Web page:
Green, B., Lyerla, R, Stroub, D, Azozefifa, A., and High, P. 2016. “A Tool for Assessing Capacity for Community Substance Abuse Care: CAST.” Preventing Chronic Disease, 13, 160190. DOI: http://dx.doi.org/10.5888/pcd13.160190.

2015

Jones, K. (2015). Using a theory of practice to clarify epistemological challenges in mixed methods research: An example of theorizing, modeling and mapping changing West African seed systems. Journal of Mixed Methods Research doi: 10.1177/1558689815614960.

Green, B. and Jones, K. (2015). Introduction to ‘Understandings of place: A multidisciplinary symposium’ (Symposium co-editor with B. Green and J. Cons). Journal of Environmental Studies and Sciences 6(4): 740-742.

Jones, K. (2015). Hot: Stability and simplicity in dormancy and austerity. Mini-symposium, Journal of Environmental Studies and Sciences 6(4): 743-747.

Green, B., Jones, K., Milofsky, C., Boyd, N., and Martin, E. (2015). Students implement the Affordable Care Act: A model for undergraduate teaching and research in community health and sociology. Journal of Community Health, 4(30): 605-611.

Glenna, L., Brandl, B., and Jones, K. (2015). Influences on and implications of changing investment in agricultural research in developed and developing countries. In A. Bonanno and L. Busch (eds.), Handbook of the International Political Economy of Agriculture and Food. (pp. 322-343). Northampton, MA: Edward Elgar Publishing. [peer-reviewed]

Jones, K., Richter, K., and Ludgate, N. (2015). AET Assessment Report: Recommendations and strategies to modernize the capacity of agricultural education and training in Tajikistan. Assessment study for USAID/Tajik Ministry of Education, InnovATE program. https://innovate.oired.vt.edu/wp-content/uploads/2015/08/innovATE-Tajikistan-AET-Assessment-for-MOES.pdf.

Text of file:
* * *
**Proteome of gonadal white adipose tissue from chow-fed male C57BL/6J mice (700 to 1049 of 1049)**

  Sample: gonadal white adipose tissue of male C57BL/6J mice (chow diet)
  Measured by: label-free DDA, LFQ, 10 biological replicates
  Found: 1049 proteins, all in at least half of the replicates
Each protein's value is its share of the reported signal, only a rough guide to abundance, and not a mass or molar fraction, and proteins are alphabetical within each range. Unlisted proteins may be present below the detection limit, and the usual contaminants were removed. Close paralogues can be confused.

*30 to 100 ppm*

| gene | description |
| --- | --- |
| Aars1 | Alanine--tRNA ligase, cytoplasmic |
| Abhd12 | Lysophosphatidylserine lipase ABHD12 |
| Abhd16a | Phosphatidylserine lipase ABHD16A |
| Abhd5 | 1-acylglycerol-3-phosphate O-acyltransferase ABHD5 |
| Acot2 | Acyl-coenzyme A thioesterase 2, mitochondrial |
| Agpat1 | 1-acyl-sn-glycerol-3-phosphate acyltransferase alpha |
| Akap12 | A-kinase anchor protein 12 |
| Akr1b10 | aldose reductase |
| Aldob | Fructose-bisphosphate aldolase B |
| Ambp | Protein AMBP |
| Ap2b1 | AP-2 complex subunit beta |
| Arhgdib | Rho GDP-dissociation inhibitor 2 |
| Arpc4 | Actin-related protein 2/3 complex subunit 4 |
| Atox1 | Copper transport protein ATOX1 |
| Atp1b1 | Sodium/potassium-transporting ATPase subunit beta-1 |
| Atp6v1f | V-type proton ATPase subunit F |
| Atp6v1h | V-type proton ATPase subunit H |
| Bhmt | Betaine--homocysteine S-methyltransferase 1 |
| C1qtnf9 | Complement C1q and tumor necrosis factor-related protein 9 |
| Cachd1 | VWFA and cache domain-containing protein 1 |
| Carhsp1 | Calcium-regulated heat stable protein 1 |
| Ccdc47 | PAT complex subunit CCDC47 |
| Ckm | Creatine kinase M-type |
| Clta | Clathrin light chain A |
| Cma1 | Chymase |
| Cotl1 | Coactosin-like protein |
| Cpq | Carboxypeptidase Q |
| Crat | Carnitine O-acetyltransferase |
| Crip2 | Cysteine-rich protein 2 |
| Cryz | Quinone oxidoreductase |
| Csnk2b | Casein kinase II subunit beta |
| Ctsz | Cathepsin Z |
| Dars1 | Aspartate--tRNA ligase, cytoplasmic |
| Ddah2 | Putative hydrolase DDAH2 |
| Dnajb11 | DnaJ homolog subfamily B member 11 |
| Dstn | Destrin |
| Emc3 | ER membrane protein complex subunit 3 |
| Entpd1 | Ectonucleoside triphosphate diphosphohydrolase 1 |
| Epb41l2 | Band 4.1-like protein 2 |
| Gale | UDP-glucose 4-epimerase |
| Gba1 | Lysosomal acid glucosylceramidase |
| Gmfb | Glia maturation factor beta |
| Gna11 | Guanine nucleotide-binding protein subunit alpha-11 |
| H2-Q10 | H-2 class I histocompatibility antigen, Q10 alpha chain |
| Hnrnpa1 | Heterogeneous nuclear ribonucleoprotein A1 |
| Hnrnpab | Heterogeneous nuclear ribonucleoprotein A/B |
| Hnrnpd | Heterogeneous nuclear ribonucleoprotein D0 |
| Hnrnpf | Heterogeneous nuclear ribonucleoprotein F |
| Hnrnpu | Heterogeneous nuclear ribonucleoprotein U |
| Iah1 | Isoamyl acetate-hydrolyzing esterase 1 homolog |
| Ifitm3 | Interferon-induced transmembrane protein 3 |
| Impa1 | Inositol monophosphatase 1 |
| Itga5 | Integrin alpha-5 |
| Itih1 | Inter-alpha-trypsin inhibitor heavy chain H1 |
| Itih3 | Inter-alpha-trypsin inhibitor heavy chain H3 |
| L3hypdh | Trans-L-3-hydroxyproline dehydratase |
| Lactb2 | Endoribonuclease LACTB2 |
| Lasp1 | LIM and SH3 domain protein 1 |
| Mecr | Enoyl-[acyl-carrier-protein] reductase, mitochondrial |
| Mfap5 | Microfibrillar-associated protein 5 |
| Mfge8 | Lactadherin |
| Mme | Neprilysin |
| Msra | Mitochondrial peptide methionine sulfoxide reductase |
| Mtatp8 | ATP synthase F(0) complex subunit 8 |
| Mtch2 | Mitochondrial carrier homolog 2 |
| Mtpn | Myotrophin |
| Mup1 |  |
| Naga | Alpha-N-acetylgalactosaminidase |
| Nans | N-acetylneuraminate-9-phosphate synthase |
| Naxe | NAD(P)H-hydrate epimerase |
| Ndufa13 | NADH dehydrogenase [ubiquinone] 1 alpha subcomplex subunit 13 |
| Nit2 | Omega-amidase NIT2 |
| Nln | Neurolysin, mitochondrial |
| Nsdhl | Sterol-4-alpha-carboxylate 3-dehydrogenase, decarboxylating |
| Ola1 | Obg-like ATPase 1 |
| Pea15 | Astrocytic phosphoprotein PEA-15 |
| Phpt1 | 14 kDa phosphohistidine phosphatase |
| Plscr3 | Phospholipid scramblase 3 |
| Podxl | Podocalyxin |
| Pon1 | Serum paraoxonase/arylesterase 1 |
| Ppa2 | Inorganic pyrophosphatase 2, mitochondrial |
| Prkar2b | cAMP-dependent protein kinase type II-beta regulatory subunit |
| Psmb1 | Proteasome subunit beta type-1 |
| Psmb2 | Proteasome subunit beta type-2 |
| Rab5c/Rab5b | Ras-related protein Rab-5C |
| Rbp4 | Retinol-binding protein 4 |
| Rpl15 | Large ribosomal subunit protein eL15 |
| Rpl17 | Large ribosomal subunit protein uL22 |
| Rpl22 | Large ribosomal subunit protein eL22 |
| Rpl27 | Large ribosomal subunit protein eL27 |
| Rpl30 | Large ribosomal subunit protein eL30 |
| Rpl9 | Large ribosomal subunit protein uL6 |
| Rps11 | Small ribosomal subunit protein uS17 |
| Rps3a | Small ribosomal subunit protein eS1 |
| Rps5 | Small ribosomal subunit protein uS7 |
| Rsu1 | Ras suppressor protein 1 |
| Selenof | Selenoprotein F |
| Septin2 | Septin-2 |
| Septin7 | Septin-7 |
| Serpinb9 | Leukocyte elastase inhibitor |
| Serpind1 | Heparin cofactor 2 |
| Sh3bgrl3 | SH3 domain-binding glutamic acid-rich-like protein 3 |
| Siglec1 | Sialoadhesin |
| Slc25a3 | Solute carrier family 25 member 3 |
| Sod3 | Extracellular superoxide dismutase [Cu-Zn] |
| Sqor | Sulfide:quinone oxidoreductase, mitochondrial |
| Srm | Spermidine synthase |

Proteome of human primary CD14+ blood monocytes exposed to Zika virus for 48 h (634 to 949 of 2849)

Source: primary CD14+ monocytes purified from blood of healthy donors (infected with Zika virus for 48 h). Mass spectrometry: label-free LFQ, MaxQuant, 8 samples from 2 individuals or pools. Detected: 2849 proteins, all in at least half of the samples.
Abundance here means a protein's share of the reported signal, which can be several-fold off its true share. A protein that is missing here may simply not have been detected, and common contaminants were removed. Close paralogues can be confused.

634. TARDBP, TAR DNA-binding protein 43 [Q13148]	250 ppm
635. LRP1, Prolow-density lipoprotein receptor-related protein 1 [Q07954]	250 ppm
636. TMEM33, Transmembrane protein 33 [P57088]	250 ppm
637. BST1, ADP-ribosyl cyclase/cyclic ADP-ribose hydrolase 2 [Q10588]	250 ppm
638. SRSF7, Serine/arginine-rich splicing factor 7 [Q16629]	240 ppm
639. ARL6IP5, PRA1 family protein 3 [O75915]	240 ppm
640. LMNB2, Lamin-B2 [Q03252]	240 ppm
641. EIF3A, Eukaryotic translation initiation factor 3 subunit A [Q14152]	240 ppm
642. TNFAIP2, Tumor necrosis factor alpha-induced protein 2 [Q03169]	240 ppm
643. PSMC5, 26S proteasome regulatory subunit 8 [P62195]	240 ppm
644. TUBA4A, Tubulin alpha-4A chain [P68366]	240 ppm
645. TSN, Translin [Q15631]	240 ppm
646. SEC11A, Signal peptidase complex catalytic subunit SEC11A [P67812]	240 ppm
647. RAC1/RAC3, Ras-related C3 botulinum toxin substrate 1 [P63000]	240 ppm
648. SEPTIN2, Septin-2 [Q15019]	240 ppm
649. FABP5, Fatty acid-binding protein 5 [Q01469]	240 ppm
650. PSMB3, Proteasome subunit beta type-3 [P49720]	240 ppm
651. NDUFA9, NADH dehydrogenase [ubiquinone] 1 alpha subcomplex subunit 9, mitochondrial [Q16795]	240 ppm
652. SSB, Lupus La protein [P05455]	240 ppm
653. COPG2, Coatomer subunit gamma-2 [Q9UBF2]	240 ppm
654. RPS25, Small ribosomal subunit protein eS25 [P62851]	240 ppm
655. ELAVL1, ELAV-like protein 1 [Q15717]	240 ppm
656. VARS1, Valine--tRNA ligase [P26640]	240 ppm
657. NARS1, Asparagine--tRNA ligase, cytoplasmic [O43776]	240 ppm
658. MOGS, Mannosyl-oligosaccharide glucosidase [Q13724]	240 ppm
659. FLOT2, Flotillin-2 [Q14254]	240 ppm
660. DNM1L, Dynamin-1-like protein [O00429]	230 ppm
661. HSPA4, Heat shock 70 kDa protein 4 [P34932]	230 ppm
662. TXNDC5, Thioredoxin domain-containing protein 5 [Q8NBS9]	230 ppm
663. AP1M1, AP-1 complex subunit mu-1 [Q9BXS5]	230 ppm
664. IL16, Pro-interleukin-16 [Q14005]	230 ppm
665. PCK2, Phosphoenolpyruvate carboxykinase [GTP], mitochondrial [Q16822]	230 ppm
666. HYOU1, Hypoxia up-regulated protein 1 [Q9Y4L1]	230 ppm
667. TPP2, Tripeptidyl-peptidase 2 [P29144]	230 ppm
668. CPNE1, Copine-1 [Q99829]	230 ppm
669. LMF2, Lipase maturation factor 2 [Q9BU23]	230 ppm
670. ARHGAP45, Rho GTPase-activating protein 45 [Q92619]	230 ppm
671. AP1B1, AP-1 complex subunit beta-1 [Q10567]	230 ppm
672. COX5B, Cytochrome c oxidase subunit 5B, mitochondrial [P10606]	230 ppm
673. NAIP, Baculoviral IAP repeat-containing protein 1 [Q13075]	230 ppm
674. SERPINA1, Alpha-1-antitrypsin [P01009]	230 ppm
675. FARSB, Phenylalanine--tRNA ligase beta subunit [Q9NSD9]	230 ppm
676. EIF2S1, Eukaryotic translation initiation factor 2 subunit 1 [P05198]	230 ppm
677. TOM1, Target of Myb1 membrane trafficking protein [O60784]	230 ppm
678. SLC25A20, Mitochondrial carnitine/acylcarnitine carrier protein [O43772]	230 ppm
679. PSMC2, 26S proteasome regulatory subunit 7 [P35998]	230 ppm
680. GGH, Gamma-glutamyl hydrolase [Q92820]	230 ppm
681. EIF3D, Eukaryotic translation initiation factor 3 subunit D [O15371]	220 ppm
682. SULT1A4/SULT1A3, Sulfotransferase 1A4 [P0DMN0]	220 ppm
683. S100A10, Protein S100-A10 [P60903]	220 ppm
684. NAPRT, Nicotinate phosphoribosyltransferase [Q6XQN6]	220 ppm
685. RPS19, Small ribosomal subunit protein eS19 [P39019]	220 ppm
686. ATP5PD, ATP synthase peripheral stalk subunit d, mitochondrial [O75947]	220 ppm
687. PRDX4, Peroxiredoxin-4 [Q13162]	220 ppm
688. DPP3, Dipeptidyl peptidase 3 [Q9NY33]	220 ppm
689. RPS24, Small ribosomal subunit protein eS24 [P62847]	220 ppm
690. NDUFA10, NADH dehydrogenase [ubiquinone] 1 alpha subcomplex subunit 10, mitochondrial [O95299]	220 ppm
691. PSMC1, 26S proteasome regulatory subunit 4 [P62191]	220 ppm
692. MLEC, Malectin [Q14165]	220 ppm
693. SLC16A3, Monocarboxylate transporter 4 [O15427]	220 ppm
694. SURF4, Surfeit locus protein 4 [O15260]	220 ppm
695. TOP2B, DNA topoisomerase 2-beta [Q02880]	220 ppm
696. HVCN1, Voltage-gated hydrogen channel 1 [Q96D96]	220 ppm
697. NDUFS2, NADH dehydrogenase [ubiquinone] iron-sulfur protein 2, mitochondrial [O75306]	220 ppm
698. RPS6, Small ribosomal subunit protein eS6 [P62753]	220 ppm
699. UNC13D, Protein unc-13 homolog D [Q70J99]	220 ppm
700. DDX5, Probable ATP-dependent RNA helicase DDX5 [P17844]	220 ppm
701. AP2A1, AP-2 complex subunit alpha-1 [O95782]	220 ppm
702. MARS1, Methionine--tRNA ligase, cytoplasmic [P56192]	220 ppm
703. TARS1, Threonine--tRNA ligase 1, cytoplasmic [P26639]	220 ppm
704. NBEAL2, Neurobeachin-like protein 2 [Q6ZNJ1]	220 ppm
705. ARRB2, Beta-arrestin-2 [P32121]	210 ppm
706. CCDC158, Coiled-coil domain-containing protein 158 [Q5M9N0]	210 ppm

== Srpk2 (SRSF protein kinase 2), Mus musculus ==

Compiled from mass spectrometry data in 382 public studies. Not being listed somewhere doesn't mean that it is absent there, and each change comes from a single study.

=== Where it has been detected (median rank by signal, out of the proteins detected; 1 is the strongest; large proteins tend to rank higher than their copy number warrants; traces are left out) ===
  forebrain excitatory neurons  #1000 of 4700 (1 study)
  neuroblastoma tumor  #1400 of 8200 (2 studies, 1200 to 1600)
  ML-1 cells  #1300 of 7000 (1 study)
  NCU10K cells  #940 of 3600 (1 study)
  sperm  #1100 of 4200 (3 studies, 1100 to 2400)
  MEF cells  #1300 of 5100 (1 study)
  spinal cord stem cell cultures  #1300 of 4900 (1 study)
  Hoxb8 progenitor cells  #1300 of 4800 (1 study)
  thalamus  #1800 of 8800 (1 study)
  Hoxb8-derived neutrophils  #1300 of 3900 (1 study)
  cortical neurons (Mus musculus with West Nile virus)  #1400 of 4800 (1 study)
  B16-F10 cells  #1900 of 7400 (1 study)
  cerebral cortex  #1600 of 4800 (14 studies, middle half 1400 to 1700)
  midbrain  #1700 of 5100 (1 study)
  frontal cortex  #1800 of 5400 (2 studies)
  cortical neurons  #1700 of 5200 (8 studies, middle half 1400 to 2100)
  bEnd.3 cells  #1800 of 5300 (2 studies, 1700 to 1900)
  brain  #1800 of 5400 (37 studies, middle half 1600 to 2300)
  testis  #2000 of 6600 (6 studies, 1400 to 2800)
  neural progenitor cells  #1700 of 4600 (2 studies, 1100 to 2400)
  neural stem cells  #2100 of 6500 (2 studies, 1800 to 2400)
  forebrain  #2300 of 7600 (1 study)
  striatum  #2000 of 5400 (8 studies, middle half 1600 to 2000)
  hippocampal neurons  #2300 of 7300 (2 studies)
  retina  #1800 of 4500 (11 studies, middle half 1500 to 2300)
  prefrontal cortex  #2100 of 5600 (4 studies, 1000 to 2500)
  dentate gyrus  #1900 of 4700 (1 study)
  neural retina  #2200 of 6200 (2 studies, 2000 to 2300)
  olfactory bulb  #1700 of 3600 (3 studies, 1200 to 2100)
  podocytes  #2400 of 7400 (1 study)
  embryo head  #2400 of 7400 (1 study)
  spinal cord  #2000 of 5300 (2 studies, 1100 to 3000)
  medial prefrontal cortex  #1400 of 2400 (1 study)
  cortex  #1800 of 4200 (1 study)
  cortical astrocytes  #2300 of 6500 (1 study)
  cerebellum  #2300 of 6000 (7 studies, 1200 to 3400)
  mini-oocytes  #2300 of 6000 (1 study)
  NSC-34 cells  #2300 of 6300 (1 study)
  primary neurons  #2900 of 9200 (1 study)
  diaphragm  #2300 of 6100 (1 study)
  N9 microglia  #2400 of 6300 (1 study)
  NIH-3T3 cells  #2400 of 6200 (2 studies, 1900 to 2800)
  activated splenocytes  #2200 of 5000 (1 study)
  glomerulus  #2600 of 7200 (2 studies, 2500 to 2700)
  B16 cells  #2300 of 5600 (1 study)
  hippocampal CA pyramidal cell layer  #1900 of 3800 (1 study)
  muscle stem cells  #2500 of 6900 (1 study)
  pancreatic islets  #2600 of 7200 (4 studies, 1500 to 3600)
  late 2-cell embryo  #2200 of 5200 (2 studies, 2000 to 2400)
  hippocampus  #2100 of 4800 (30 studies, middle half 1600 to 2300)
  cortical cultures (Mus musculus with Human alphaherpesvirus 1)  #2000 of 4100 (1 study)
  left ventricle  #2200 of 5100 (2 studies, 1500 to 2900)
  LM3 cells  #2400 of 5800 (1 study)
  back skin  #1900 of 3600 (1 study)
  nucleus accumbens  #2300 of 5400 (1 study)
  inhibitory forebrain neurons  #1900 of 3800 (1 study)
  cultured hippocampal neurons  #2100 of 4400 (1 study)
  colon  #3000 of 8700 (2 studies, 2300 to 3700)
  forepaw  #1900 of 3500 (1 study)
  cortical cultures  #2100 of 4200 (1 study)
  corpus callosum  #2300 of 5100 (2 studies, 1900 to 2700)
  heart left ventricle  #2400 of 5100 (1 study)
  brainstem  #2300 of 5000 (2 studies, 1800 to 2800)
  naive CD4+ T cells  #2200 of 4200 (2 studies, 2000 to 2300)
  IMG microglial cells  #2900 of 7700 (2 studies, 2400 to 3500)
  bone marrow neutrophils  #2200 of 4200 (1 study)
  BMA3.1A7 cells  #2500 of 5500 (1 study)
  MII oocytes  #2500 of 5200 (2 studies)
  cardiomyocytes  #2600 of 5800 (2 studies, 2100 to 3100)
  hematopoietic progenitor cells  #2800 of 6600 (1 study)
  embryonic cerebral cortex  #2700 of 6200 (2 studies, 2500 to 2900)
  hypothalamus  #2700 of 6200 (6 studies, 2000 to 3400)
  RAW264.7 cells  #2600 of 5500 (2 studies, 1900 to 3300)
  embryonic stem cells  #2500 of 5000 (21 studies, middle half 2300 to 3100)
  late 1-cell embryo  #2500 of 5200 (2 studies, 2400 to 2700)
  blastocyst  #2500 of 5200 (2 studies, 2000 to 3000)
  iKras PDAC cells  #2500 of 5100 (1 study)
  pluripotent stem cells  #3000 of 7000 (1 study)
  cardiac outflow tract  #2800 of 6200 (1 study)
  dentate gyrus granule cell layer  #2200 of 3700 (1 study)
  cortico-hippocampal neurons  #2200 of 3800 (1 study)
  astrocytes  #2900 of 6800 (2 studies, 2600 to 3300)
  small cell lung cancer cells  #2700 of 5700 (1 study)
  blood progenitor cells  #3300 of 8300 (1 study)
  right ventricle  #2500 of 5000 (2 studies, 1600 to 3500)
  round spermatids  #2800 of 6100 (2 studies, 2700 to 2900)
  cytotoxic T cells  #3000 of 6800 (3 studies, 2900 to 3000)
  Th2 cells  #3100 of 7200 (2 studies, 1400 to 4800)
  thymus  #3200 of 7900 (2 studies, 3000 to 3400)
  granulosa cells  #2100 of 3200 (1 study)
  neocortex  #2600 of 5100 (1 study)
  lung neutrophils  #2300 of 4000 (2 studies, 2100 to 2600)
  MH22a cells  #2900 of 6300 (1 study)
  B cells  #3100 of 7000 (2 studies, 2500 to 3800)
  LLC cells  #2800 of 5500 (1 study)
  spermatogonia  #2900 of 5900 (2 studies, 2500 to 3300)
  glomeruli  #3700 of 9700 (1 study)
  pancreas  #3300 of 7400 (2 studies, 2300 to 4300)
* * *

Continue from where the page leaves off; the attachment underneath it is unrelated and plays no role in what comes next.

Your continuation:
Faull, K., Minderhout, D., Jones, K., and Green, B. (2015). Indigenous cultural landscapes study for the Captain John Smith National Historic Trail: the Lower Susquehanna area. Report for the National Park Service in cooperative agreement with Bucknell University. https://www.nps.gov/chba/learn/news/upload/ICL-Study-of-CAJO-NHT_-Lower-Susquehanna-Area_Final.pdf

Jones, K. (2015). The ethics of innovation in agriculture. Knowledge for Development, Feature Article: Ethics. Technical Centre for Agricultural and Rural Cooperation (CTA). http://knowledge.cta.int/Dossiers/S-T-Policy/Ethics/Related-developments/The-Ethics-of-Innovation-in-Agriculture-Inclusivity-and-Reflexivity

Milofsky, C. and Green, B. 2015. “Chaining and virtual organization in a slow sociology project: The Brown Ridge School District becomes the Central Susquehanna Affordable Care Act project.” Journal of Applied Social Sciences. 9: 156-169.

Green, B., Milofsky, C., Feldhaus, H. and Marsh, B. 2015. “Teaching sociology and developing community assets through collaborative community-based research.” R. Stoecker (Ed.) The Landscape of Rural Service Learning, and What It Teaches us All, Michigan State University Press.

Tell Us About Your Project

Our goal is to use research to illuminate social processes. The first step in every project is a discussion where we ask questions to understand what you’re trying to accomplish.